it is actually hard to say whether i liked the summer of my valium or not--i used to call it "Valium Summer" because it was and because i thought that would make a good title for a book or a story--"The Summer of My Valium" doesn't sound so bad to me either--but it has a different flavor. This also was the summer I bought Jozsef's book, "Selected Poems and Texts," translated from the Hungarian by John Batki--with its wonderful and my-copy-still-intact glaring pink cover with simple black lettering. I brought the book with me to many places--I was always in Cambridge and Boston for the valium days of July and some of August--I must confess to not reading closely enough enough poems--and I don't mean this as any put down of Jozsef or Batki--that should be obvious by now--I must confess to the possibility of carrying the book around so much because of its color, and the black lettering against the pink, it's a real possibility this was more important than most of the poems at the time--it would also explain to myself my need to convince myself I was a real poet, and what else would a real poet do except not part much with a particular book, but I didn't part much with the valium either. i would eat the valium and spend most of the afternoon going from place to place alone or with friends but always with enough alcohol along the way at different stops to guarantee the valium would really ride the liquor, and i would take the drinks kind of slowly for me so the liquor could ride the valium, and i could ride real serenely and smoothly through the empty aimlessness of my drugged life. i was severely out of touch--no question about it--no sense of it either except when i was trying to drive back to new hampshire the one hour to stay at my parents' place for still another night and the road was really tough to see--the cliche of watching the white dividing line became true for me for me to try to get my bearings--i was often very close to passing out and had to shake my head--i was a fool with my life and yours--and a fool to never pull over and out. i could even be dangerous as a passenger--my friend John was driving us to a parking space which we could not find in cambridge and in making a turn in a lot of traffic he asked me to look down the street and tell him if it was okay and i said it was but it wasn't at all--or was i driving and so serene i didn't pay attention to his warning about a car coming up Boylston--and it was going to hit us if i kept going--and John's side first--and yes it was John as a passenger finally yelling my name "Michael" to get me to pay heed and i did at the last second--a piece of valium luck. you talk about biography and autobiography--Jozsef writes a poem entitled "Freight Trains" and he lets or makes himself die under one a few years later--suicide in 1937--"Freight Trains" as a poem in 1935(?)--i just misread the title of a later poem in his book as "I Finally Found My Train"--the poem is actually "I Finally Found My Home"-- of course for me part of my for myself terrible misread "joke" is that in the almost thirty years i have had this book i don't think i have ever read even haphazardly "I Finally...." as usual Jozsef and Batki are on the mark / on the spot--the words are like one of the words in the poem--coins ("coin" in the poem--"No one wants a worthless coin / left over from the days of war ...")--days in war where we now live too, and so do i, though removed from it far but only relative to this same globe--if i leave the violence aside the glove of the globe is a small one to wear--the war will be back to roost--and is of course already carried as a lead food by so so many--and we live among them without even knowing them or "it" the way we are supposed to, the way it could change us into non-war--it isn't unlike the strange but at first very quiet violence of the valium i abused--like but of course in another sense unlike Jozsef in valium i too had "finally found my home"--this was--this little pill--the little place where i could lay my head whether waking or asleep--and no one would see the little pillow the pill was--i don't know who if anyone suspected what or how--it--not i--"it" was that smooth--or the alcohol as can be typical was the more obvious sign--i remember my father Paul asking me kind of quietly as if he might be being rude if i was drinking very much before driving back to their condominium every night--and of course i just very quietly and with all the easy honesty of valium i could muster said "no"--just a few and then i eat or something to that effect-- of course just a few by 1 a.m. had probably come to anywhere between ten and twenty shots or ounces or maybe more and very little food--valium and me had no interest in food-- i had no sex that summer either-- not in those months-- i have no memory of kissing any woman except my mother or my sister on their for me innocent cheeks --later in Jozsef's poem he writes "That's how I lived, in vain, / I'll be the first to say. / They made me play the fool. / Now even my death is useless."--i am taking it out of context and i am not--i mean poems are meant to be used and breathed and brought straight to the door of your breathing life--so if a line or stanza tells you something don't become some classroom fool most of us were taught or told to be and look for understanding or paraphrasing it or reaching for the rest of the poem-- reach--my god grab--breathe in the lines that are talking to your sore sore heart or your happy happy heart or the eyes of your brokenness or your sorrow or the yes of a war or the no of a war or the yes the eyes see the war and here is one small thing i can do other than not take any more valium-- take the poem lines like you would the hand of a child in a crowd who you have to help walk through some busyness--valium was my vain summer--i have come up against the vain again and again--and i too will be the first to say--no one will take that away from me now--and no it is not to be a victim--it is to be a poem line instead of valium--no one made me play the fool--that is where i was luckier than not and luckier than Attila Jozsef if he is honest and right here and who am i to know-- what or which melodic train in eastern europe could tell us how close Jozsef comes to the moon of the truth with this line--i know his death is not the uselessness we are made to see in the war--and i know he might have known how this word cuts both or more ways as he uses it-- how one like myself wants to die but also wants to live--how one like myself or you or many others out there close the windows of a car on a hot afternoon and already thin thin do it on valium to get this strange wet bath of a fake sauna as you drive along and sweat--and lose more water weight get Hollywood thin even if you are in Boston--Boston what a lovely name for a city more uptight then than it knew itself--and in this closed window the air of course in the heat almost starts to vanish and you have to even in the middle of day mindlessly changing parking spaces pull yourself out quickly to not pass or black out so the black lettering becomes a kind of reminder--a kind of home on a book you carry like an amulet--you are nowheres near home anywhere anymore--not unlike war but for very different and softer reasons home has been demolished--home is as gone as you are by 5 p.m.--the fool is the fool who drifts into the sun day like a moon which was supposed to be taking the train in its first quarter moon phase from Budapest to Mako--or back to Ocsod to see the foster parents whom you do not want to see --but the first quarter moon was supposed to be doing this--not here in the inaccurate address of the war--in an American city on a sunny day--briefly rain dropping out of the sky like people like me and others dropping out of school-- you take a photograph of one of "Jozsef's words"--as if words could belong to us if we were humble enough--and he can have a few of his-- you photograph "finally" and "found" but you keep them not next to each other but in separate pictures--you photograph "summer" and "useless"--you worry about the last picture-- i say to myself, "Michael, if you photograph this word of Jozsef's, this "useless," someone might see it and think it is an emphasis, whether they know Jozsef's "end" or not--and if they know his "end"--well the habit energy of this tentative and worried voice inside myself knows many nuances and is using many now--but I photograph "useless" anyway--and I develop it like the others with no tricks / no reversals-- and i hang the four photographs of the words and then i hang an old favorite photograph of a small moon over budapest next to a moon i tried to photograph near Balatonszarszo--near where Jozsef's sister took him--near where he died / was killed--i notice twice the two "sz's" in the name of the place--reversing Jozsef's "zs"--it doesn't mean anything-- it just makes me think of even little letters telling stories too--side by side--and then i think of the "v" in valium and the "v" in valley--and then i hang still another photograph which includes the moon-- it is over the first house my family and i were lucky enough to live in-- over my first home--the moon is joking with me about being too heavy to get up into the sky that night how she needs some assistance--this is the joke story from a children's record i have and half believe could happen to this day-- seeing the war and not wanting to rise--seeing a child and wanting to give the moonlight to some place where it is not supposed to be at this appointed hour-- seeing Jozsef and all the breath that came out of him and his life and his family * * * --but i am still a browser after thirty years--i do not know enough about the breath of this family--and i can't keep from saying that maybe there is blackmail in the moonlight too, inexpressible blackmail, someone older, a word no longer weighted with its old self--not a metaphor for me or other valium lives lost or not--no--not that--but blackmail as a gladly cool moon. Weighted with night. Full of quarter light and use. Use. Useless. Less. Less than use. the "w" in war stops bombing the "inverted" "m" of moon-- the "f" in freight train forgives the "f" in Jozsef the "s's" in Jozsef's sister talk with the "s's" in useless my valium summer erases only one of my summers i get to overhear Attila and his sister talking as if they are rumors and like rumors alive still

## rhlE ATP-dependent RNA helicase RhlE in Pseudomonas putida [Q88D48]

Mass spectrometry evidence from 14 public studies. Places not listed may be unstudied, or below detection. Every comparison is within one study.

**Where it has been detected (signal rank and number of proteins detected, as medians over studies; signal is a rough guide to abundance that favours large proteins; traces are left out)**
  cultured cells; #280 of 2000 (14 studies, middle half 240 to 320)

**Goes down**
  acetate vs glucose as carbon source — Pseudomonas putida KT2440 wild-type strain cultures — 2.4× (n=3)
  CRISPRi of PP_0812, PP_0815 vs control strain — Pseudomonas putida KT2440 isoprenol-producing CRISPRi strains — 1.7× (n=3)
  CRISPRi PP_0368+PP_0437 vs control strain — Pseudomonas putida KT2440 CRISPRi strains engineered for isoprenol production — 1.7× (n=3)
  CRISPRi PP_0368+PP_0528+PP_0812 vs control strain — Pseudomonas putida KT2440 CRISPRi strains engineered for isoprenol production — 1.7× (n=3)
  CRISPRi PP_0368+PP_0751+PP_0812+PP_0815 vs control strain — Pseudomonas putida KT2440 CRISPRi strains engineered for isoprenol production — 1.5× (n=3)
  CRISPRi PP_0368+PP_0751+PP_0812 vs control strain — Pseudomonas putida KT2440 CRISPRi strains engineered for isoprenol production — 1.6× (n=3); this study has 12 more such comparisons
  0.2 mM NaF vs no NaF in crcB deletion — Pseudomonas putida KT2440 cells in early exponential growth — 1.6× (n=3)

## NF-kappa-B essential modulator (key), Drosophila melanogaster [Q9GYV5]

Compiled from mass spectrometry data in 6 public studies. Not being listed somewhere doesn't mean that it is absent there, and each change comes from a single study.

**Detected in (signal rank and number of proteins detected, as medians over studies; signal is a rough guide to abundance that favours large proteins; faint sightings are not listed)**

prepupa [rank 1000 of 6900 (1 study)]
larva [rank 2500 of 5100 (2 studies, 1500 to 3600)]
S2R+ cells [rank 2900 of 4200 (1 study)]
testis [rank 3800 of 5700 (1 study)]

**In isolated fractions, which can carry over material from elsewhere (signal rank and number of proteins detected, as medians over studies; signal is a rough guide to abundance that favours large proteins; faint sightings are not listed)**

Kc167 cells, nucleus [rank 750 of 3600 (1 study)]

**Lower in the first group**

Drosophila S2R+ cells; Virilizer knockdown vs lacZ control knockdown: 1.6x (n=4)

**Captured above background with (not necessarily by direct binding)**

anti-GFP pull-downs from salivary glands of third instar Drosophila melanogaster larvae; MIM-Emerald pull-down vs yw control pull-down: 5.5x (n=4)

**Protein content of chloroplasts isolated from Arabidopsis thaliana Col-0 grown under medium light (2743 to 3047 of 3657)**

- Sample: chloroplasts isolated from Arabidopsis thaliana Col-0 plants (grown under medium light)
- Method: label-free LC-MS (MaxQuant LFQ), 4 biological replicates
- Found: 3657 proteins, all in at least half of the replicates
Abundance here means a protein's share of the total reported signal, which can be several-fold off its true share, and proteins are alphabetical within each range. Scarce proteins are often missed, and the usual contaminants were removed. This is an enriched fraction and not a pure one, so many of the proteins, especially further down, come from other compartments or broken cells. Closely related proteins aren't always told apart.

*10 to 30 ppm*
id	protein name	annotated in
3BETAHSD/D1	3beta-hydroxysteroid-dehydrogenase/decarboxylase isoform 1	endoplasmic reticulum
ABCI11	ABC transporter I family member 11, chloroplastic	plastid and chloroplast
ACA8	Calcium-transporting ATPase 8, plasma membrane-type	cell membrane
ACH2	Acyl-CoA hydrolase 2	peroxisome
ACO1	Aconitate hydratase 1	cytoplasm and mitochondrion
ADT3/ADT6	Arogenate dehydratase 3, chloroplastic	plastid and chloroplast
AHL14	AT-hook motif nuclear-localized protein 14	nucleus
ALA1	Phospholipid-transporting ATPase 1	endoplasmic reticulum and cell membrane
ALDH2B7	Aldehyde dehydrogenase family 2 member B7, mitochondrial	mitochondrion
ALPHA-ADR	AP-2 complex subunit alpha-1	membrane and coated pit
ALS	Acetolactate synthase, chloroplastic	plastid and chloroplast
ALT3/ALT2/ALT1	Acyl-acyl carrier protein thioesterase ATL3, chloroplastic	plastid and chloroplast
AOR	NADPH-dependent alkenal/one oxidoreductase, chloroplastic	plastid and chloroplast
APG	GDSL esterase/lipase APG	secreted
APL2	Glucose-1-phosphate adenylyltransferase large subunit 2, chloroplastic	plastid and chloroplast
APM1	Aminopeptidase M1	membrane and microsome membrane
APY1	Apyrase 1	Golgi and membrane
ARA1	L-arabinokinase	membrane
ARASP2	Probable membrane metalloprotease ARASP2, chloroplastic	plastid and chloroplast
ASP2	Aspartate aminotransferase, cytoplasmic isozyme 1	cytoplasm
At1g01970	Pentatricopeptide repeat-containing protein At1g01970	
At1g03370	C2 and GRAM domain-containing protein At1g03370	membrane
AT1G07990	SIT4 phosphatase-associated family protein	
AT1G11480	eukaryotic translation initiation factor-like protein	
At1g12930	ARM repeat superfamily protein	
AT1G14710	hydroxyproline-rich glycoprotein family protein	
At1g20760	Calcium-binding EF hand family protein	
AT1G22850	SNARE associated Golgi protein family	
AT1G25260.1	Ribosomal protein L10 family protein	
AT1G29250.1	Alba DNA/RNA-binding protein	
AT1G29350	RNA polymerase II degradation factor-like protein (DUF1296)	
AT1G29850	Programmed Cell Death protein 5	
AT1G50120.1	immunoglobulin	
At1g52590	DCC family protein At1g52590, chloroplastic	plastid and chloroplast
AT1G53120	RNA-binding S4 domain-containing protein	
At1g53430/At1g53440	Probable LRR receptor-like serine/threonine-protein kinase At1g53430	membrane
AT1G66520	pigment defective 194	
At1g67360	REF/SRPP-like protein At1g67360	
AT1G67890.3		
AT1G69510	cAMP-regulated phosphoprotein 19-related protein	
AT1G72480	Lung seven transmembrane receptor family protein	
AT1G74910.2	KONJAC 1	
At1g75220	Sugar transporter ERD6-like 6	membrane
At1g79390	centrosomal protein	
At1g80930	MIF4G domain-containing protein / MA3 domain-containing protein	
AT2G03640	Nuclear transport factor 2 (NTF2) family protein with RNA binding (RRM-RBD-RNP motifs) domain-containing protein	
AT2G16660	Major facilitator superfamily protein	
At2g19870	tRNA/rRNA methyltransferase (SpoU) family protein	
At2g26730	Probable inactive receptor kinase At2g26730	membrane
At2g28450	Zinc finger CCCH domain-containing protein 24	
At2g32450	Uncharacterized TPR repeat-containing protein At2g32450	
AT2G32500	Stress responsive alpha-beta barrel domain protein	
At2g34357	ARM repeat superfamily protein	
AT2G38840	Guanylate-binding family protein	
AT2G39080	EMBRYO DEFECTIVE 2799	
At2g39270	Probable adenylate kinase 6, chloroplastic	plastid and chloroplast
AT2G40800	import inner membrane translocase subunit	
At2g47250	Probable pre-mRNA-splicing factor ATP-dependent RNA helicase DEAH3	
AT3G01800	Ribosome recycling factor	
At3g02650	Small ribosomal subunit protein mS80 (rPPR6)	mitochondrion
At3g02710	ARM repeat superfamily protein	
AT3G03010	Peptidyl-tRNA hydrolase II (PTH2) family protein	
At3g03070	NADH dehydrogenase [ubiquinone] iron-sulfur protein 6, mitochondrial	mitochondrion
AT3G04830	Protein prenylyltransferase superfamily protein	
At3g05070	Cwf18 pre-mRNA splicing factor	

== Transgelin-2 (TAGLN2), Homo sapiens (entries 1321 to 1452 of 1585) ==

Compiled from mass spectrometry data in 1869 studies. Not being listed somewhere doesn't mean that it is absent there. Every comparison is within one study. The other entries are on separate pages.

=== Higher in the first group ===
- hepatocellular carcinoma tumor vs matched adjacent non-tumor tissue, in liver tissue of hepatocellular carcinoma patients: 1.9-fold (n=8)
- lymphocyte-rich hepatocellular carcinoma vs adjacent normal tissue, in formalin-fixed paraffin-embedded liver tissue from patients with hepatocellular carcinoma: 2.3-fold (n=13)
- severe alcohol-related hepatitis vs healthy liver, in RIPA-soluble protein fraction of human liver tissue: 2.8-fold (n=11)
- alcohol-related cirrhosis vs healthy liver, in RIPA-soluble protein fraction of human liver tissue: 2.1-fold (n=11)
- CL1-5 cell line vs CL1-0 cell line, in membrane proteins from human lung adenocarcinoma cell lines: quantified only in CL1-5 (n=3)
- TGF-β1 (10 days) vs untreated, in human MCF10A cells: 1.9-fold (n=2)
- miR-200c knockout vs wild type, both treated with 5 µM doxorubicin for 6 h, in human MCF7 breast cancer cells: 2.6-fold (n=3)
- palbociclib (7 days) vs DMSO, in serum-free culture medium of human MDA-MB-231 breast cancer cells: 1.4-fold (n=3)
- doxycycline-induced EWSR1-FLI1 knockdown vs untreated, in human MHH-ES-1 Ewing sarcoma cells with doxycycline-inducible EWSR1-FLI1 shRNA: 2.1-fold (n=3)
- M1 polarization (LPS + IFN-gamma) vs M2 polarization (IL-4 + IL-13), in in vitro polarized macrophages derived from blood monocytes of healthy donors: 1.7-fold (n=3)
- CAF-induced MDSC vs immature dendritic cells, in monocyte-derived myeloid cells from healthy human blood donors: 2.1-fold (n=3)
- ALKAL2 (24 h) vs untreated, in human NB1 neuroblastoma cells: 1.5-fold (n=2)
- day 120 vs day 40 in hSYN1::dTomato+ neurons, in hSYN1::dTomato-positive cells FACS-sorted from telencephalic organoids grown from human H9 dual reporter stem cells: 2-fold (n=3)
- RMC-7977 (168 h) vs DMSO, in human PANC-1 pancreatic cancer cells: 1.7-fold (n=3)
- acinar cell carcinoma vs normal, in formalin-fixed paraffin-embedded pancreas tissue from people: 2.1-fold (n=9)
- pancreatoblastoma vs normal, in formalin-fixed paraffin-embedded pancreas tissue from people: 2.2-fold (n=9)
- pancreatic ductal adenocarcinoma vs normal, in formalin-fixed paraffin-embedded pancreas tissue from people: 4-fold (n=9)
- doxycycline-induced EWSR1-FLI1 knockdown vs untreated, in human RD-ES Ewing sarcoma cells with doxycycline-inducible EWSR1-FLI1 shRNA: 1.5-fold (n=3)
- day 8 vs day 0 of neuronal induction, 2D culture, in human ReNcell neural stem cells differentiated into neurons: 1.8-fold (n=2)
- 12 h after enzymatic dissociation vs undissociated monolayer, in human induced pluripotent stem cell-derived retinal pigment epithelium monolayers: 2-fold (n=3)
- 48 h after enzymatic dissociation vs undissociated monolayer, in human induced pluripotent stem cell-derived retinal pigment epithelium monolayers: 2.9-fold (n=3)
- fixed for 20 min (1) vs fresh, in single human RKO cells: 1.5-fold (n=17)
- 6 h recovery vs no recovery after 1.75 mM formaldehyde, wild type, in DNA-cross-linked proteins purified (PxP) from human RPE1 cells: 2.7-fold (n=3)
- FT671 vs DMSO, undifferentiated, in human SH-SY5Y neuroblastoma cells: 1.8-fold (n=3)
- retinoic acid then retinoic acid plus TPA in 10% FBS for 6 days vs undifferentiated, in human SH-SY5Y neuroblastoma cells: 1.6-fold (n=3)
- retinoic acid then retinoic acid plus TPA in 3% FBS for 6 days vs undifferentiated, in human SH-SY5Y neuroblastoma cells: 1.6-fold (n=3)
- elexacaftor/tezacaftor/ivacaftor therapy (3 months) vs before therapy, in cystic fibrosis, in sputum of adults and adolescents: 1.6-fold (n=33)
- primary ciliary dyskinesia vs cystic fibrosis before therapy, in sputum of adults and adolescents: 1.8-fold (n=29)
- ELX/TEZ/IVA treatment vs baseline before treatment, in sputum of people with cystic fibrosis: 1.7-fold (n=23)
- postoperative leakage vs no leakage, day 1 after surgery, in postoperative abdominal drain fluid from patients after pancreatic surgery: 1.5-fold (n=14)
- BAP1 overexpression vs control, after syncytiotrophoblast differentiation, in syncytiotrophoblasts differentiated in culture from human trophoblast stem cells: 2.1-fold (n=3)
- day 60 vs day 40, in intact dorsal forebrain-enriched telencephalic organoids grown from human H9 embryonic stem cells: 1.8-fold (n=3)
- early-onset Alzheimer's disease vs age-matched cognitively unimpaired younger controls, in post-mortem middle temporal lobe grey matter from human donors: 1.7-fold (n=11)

MICHAEL BURKARD'S lucky coat anywhere will be published by Nightboat Books in 2011. His other books of poems include Envelope of Night (Nightboat Books) and Unsleeping (Sarabande Books). He has recently self-published two books of his drawings, Michael Burkard and a flower with milk in a shadow beside it, through blurbbooks.com. Some of the drawings have appeared in issues of Salt Hill Journal and Hunger Mountain. His improvised songs can be heard at redhouseartradio.org.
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|Title Annotation:||four poems|
|Publication:||The American Poetry Review|
|Date:||Nov 1, 2010|
|Previous Article:||I Don't Know.|